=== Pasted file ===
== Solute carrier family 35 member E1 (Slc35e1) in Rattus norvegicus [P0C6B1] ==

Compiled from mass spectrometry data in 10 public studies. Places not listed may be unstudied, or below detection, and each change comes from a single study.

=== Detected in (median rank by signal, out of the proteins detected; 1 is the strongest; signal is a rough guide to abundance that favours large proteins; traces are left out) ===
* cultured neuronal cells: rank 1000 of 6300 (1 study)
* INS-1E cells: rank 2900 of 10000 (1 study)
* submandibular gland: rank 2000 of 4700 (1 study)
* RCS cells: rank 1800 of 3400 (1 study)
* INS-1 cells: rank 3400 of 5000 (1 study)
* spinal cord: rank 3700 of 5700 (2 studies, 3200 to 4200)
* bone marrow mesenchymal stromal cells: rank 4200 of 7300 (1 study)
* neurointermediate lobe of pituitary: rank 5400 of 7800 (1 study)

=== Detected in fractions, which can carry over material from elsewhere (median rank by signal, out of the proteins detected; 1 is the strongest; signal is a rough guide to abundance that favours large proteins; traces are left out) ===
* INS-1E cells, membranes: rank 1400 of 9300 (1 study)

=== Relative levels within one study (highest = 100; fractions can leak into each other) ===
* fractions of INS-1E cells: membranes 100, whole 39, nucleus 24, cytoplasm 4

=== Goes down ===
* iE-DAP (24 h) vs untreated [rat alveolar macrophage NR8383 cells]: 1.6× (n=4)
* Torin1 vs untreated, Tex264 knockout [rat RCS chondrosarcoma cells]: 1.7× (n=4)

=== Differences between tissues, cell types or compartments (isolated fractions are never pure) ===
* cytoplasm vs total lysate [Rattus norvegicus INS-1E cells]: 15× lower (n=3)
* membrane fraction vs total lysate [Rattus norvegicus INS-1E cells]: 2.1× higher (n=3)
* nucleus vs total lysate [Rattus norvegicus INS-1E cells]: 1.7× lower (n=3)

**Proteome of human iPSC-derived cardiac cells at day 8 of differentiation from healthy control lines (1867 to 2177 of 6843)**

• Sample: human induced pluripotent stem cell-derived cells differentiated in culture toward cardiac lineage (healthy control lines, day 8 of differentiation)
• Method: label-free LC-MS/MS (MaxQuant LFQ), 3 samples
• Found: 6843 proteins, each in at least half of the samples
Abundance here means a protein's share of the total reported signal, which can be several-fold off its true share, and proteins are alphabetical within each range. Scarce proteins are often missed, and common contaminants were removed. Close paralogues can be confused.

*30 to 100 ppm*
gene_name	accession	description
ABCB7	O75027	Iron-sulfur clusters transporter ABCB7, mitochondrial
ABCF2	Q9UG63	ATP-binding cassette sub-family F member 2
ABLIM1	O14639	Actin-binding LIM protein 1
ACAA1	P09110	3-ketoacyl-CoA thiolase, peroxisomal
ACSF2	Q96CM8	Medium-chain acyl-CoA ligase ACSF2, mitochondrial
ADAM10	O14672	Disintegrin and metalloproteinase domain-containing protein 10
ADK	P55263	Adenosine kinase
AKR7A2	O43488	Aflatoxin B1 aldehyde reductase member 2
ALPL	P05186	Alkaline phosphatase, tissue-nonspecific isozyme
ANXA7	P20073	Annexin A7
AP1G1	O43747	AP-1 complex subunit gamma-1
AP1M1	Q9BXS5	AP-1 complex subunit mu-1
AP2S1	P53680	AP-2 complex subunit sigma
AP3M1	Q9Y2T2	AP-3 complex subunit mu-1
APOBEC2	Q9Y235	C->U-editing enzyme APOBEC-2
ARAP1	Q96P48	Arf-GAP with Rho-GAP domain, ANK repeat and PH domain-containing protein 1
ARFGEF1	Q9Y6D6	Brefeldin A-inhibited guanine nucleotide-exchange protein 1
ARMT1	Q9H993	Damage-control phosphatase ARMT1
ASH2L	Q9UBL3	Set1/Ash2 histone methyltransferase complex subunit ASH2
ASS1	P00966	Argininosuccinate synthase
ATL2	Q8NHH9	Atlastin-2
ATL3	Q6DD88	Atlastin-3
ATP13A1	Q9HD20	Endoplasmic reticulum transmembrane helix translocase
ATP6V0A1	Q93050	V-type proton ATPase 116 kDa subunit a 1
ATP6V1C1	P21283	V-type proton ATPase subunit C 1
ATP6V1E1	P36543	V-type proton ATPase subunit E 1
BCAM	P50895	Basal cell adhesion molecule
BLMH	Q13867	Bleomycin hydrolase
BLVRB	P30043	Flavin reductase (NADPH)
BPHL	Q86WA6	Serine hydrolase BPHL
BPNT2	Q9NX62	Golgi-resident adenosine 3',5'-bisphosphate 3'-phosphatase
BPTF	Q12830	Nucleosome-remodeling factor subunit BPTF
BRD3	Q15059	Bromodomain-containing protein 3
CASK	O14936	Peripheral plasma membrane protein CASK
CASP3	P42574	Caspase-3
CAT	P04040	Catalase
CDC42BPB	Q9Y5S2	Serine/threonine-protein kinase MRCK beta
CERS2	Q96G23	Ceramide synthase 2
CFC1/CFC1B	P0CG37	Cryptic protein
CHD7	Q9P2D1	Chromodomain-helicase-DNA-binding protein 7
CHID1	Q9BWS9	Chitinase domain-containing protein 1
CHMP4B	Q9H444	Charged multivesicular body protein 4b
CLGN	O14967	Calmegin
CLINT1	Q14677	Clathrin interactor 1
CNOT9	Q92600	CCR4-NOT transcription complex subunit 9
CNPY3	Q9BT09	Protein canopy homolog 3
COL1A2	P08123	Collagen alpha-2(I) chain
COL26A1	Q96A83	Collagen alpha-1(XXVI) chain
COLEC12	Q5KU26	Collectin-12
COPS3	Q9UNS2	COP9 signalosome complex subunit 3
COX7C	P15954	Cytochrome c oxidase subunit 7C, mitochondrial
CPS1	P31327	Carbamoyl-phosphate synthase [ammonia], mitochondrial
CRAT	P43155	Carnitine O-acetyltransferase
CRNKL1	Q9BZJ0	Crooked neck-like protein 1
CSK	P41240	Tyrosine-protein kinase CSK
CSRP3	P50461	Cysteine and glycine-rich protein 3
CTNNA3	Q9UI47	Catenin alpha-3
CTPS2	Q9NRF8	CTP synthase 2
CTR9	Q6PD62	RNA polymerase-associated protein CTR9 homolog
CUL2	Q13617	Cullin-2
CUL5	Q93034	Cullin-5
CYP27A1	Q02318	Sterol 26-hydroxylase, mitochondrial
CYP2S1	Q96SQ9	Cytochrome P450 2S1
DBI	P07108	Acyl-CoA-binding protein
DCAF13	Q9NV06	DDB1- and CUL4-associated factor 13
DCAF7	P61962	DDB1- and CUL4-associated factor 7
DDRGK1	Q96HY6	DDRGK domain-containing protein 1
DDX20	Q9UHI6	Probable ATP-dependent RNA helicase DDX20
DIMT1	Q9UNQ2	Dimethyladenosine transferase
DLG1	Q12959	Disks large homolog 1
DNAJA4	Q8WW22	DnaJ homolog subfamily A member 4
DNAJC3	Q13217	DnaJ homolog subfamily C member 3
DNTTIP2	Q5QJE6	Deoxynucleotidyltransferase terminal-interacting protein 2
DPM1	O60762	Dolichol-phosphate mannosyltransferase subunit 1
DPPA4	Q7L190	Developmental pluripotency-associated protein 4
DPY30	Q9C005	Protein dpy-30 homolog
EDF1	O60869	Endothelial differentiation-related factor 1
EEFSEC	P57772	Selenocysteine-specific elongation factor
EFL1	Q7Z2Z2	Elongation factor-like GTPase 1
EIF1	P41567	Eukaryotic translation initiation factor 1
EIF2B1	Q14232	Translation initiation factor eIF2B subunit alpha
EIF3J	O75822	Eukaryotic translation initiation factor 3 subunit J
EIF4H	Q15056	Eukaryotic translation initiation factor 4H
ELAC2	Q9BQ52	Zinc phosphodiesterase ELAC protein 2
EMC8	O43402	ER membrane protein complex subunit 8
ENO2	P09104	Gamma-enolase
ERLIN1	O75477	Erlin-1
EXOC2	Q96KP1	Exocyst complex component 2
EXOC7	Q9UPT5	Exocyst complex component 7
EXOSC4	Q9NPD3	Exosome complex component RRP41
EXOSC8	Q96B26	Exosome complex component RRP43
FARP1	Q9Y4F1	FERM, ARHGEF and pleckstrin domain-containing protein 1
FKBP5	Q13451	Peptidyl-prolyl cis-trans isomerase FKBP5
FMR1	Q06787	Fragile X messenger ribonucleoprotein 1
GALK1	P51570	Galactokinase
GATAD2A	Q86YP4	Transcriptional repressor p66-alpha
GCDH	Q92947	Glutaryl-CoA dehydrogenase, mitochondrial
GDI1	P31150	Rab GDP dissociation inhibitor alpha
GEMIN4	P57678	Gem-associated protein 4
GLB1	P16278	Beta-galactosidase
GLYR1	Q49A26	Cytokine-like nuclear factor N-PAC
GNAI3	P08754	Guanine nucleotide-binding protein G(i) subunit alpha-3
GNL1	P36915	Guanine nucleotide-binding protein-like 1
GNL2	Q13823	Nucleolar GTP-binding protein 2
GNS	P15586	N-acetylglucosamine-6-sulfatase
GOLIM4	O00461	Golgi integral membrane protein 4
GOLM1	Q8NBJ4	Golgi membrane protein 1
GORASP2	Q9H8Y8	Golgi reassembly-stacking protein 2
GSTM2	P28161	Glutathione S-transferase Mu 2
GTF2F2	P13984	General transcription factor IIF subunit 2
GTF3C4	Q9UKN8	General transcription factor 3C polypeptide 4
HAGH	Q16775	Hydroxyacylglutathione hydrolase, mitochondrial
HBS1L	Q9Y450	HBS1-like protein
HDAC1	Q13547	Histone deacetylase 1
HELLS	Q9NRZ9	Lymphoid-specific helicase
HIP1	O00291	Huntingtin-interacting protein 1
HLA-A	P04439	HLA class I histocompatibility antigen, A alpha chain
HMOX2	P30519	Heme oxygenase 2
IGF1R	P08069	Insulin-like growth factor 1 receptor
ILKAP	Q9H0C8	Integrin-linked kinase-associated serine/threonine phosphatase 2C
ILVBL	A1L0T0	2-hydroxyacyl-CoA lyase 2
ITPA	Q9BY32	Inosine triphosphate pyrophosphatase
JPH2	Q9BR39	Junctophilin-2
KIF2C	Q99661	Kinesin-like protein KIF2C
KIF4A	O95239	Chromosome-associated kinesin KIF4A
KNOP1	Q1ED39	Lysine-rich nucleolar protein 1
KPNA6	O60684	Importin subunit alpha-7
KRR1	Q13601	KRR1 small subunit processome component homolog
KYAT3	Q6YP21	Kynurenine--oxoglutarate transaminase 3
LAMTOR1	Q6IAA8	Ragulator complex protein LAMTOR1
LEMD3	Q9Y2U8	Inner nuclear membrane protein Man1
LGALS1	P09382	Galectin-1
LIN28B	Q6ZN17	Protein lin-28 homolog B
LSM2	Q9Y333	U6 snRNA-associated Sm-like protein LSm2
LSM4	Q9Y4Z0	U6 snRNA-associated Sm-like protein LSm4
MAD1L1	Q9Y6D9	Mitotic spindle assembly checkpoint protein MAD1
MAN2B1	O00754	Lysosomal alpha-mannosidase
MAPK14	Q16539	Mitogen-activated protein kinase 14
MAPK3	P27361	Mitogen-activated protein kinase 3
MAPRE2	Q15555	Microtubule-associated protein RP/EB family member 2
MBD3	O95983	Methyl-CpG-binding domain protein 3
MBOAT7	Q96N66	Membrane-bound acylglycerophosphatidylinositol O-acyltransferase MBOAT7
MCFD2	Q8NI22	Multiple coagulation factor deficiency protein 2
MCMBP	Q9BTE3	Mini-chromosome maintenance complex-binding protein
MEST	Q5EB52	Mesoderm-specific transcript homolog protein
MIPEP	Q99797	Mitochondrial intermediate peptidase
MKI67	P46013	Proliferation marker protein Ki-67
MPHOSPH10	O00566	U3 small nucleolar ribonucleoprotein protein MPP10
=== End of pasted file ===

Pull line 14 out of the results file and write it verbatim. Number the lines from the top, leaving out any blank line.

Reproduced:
=== Relative levels within one study (highest = 100; fractions can leak into each other) ===